SA Rugby cuts budget amid plans for one-off alternative to Super Rugby

SA Rugby proposes that the Stormers and Bulls will play Super Rugby rivals the Sharks and Lions as well as PRO14 teams the Cheetahs and Southern Kings in a domestic competition. Ashley Vlotman/Gallo Images/Getty Images

South Africa Rugby will seek to cut spending by 1 billion rand ($US52.95 million) over the next eight months in response to the COVID-19 pandemic, and has plans for a new domestic competition to replace Super Rugby and the PRO14 on the 2020 calendar.

SA Rugby also announced on Tuesday that it had reached an agreement in principle with various stakeholders for pay cuts, including the players' union and employees, which had to be formally ratified, but did not put a figure on the reductions.

The governing body confirmed plans for a one-off six-team domestic competition between June and August, as it seems increasingly likely that the Springboks' internationals against Scotland and Georgia in July will not go ahead as scheduled in that month.

The planned new competition will feature the Bulls, Cheetahs, Lions, Sharks, Stormers and Southern Kings, and it will be followed by the domestic provincial Currie Cup competition.

"Many businesses find themselves in a fight for survival and rugby is no different," SA Rugby CEO Jurie Roux said in a statement. "We face an extremely threatening crisis and we had to take united and decisive action to address it head on.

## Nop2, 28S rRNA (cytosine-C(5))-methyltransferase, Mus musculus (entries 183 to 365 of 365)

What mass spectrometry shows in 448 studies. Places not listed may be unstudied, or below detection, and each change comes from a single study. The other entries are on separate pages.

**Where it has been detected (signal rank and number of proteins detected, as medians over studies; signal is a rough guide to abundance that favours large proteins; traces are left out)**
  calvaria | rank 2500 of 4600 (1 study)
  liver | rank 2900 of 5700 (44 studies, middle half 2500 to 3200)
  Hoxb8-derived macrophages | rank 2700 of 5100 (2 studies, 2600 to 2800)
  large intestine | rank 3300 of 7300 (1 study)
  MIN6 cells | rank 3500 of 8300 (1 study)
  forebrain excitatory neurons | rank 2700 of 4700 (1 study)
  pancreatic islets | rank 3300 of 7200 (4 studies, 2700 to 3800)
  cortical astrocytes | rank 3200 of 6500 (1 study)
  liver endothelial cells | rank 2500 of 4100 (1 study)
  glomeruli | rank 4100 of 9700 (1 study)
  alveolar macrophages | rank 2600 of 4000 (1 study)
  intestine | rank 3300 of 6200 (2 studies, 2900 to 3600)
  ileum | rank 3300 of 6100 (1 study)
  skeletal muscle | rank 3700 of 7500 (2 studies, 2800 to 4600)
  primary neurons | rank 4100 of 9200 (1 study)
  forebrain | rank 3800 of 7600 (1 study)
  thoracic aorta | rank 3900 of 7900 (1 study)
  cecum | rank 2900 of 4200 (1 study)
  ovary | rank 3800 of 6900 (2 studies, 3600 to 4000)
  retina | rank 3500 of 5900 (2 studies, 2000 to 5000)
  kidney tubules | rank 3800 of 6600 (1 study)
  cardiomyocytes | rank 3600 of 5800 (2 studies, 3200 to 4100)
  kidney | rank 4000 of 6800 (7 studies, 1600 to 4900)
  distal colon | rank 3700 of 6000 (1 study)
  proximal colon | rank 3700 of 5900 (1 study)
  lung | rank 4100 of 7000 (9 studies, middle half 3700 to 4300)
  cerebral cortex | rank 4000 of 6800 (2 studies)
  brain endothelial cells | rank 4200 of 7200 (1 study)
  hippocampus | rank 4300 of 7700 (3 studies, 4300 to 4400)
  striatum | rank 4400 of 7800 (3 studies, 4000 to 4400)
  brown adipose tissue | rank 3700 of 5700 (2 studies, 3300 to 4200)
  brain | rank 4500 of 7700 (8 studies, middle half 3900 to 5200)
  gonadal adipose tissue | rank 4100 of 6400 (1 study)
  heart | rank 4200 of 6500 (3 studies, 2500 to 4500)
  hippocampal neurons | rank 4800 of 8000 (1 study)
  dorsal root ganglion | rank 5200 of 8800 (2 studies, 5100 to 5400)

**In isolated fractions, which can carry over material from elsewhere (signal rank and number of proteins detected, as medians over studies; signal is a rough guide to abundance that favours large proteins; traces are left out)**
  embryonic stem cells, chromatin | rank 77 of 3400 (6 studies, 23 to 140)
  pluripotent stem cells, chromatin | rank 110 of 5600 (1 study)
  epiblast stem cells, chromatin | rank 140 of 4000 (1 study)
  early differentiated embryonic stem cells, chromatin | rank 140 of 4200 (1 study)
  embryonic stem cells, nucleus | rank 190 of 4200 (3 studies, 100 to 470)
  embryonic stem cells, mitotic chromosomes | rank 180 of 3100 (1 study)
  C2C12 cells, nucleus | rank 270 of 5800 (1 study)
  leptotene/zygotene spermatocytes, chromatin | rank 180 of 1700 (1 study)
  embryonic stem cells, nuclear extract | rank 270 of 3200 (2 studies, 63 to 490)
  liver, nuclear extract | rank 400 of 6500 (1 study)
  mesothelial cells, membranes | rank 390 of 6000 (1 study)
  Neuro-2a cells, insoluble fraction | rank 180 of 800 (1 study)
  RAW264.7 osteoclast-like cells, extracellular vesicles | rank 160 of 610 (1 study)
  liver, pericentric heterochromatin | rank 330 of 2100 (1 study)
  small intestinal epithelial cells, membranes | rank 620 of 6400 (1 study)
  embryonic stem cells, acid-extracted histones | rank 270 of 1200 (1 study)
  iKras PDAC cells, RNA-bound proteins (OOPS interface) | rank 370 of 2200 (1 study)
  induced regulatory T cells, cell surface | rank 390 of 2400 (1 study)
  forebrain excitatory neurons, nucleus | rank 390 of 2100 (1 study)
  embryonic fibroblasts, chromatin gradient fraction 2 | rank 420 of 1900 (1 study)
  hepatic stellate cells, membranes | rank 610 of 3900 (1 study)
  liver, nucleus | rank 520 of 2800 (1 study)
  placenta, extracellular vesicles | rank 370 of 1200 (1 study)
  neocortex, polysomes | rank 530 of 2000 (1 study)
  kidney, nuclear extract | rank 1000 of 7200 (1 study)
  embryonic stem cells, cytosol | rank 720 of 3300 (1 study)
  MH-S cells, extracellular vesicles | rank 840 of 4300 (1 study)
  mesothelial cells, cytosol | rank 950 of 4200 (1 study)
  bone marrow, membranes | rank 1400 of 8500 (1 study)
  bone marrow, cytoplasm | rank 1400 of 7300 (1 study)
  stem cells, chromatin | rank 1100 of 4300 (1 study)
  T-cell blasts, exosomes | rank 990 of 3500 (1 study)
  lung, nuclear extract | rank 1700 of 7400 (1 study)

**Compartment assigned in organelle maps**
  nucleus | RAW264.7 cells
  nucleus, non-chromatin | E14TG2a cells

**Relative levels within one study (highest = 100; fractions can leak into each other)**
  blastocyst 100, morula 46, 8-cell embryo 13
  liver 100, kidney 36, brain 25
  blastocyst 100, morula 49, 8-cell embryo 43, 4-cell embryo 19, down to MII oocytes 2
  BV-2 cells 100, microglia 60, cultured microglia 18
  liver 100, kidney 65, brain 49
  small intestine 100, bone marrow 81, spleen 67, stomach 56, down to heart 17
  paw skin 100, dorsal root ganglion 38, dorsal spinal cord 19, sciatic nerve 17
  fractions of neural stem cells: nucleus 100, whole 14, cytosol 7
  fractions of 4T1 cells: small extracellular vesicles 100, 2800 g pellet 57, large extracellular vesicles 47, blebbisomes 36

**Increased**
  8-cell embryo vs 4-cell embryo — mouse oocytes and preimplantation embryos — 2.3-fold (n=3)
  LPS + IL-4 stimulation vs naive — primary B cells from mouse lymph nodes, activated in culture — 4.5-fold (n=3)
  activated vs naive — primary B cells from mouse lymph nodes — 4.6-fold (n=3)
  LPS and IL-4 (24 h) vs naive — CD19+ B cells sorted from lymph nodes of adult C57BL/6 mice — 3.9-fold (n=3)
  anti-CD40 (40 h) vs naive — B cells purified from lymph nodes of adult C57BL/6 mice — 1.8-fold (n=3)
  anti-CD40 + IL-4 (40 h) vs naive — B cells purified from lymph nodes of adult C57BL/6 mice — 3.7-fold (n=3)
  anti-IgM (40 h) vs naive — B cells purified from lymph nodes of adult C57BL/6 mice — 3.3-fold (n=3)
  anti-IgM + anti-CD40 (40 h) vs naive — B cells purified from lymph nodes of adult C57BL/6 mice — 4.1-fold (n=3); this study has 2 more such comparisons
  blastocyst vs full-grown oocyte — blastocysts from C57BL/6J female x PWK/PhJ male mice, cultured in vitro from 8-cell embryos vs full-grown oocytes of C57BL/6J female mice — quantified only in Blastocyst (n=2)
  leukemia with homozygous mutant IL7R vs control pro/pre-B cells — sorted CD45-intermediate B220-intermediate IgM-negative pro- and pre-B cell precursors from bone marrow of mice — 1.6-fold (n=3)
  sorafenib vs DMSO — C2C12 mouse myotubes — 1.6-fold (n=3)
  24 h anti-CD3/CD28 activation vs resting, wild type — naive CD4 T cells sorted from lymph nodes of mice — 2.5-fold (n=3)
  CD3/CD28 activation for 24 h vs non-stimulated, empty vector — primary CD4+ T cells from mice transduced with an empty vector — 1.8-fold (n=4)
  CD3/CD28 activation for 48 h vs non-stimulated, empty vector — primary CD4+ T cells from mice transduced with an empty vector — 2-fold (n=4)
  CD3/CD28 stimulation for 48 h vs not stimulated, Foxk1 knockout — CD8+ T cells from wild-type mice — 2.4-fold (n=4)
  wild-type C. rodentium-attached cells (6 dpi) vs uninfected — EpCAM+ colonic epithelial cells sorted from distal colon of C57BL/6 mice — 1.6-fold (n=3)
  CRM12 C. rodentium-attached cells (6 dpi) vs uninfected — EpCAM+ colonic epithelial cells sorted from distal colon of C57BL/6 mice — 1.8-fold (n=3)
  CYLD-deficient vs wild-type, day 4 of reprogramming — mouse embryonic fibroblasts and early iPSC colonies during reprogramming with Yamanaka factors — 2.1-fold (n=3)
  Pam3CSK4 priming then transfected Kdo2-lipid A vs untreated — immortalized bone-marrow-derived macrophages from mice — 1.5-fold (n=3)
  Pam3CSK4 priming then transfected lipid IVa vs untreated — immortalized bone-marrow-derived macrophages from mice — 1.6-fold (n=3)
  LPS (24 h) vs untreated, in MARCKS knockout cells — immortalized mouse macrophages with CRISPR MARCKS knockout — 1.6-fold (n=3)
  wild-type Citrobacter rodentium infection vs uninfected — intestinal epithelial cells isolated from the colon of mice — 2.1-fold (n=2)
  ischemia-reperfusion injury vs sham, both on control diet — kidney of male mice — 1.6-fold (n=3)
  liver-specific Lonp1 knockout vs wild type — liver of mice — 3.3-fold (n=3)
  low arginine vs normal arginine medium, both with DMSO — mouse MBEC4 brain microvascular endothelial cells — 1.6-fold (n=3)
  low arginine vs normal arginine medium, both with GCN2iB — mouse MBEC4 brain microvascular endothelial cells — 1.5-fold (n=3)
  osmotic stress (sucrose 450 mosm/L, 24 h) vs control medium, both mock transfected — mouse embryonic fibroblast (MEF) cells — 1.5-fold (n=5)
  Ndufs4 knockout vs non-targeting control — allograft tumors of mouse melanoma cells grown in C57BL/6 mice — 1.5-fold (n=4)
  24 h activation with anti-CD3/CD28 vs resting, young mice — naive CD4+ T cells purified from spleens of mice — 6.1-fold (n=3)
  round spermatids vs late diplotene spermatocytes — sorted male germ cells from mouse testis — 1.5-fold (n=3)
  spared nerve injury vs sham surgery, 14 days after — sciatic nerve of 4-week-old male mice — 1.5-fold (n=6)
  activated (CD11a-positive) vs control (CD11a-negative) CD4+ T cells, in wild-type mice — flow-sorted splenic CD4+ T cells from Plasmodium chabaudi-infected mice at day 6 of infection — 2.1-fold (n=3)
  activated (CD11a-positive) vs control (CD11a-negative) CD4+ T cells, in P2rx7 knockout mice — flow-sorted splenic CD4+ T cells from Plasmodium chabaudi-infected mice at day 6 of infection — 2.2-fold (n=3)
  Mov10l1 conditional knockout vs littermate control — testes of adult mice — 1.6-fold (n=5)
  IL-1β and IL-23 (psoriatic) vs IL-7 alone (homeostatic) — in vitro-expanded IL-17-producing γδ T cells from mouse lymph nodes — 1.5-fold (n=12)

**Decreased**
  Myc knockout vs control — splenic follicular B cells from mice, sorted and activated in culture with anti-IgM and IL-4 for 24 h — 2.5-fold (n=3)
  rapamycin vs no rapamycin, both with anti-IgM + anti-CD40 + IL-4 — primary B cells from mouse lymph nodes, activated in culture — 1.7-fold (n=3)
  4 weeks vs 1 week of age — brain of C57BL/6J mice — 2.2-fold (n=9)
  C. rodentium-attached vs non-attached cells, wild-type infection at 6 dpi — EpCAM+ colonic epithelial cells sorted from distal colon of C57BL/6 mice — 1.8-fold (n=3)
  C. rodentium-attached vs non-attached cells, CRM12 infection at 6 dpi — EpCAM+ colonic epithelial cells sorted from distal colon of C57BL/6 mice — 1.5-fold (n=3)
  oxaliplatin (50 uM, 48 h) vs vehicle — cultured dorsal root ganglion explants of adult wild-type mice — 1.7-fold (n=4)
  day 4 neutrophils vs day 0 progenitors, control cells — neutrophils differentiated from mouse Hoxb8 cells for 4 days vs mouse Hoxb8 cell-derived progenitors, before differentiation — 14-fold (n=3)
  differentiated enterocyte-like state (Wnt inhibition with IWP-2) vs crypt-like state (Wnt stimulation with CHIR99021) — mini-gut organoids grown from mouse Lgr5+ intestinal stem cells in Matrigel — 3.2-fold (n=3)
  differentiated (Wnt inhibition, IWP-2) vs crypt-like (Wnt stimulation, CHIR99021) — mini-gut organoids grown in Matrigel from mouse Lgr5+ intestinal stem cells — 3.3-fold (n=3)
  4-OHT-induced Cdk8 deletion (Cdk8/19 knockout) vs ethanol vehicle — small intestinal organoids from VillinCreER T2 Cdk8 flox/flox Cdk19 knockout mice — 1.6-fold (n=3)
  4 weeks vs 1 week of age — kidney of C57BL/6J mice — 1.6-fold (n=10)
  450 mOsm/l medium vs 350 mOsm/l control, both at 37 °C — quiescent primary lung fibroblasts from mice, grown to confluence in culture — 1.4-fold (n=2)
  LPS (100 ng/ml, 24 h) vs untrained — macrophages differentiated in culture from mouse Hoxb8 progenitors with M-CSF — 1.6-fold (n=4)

"I'd like to commend the employees, players and the unions for the collaborative and realistic way they have approached this crisis.

"We are all in this together and we all quickly agreed that we have to equally contribute to the solution."

Roux added that the financial pressure on the organisation was unlikely to ease until rugby was back in full swing, hence the plan to play a domestic competition to provide broadcast partners with content.

"Our income is tied to the playing of professional rugby and without matches we potentially don't have any income. We don't know when we will be able to resume the season so have had to budget against a range of scenarios," he said.

"Unfortunately, we had to make some very tough calls in terms of our local competitions, but we have the buy-in and support from the local franchises and unions, SAREO, MyPlayers and our broadcaster, SuperSport, in this regard."

Super Rugby is the southern hemisphere club championship played between teams from South Africa, New Zealand, Australia, Argentina and Japan, but the cross-border travel makes it highly unlikely it will return in its full form in 2020.

The PRO14 is a European club competition that has included the Cheetahs and Kings since 2017, and faces the same travel challenges.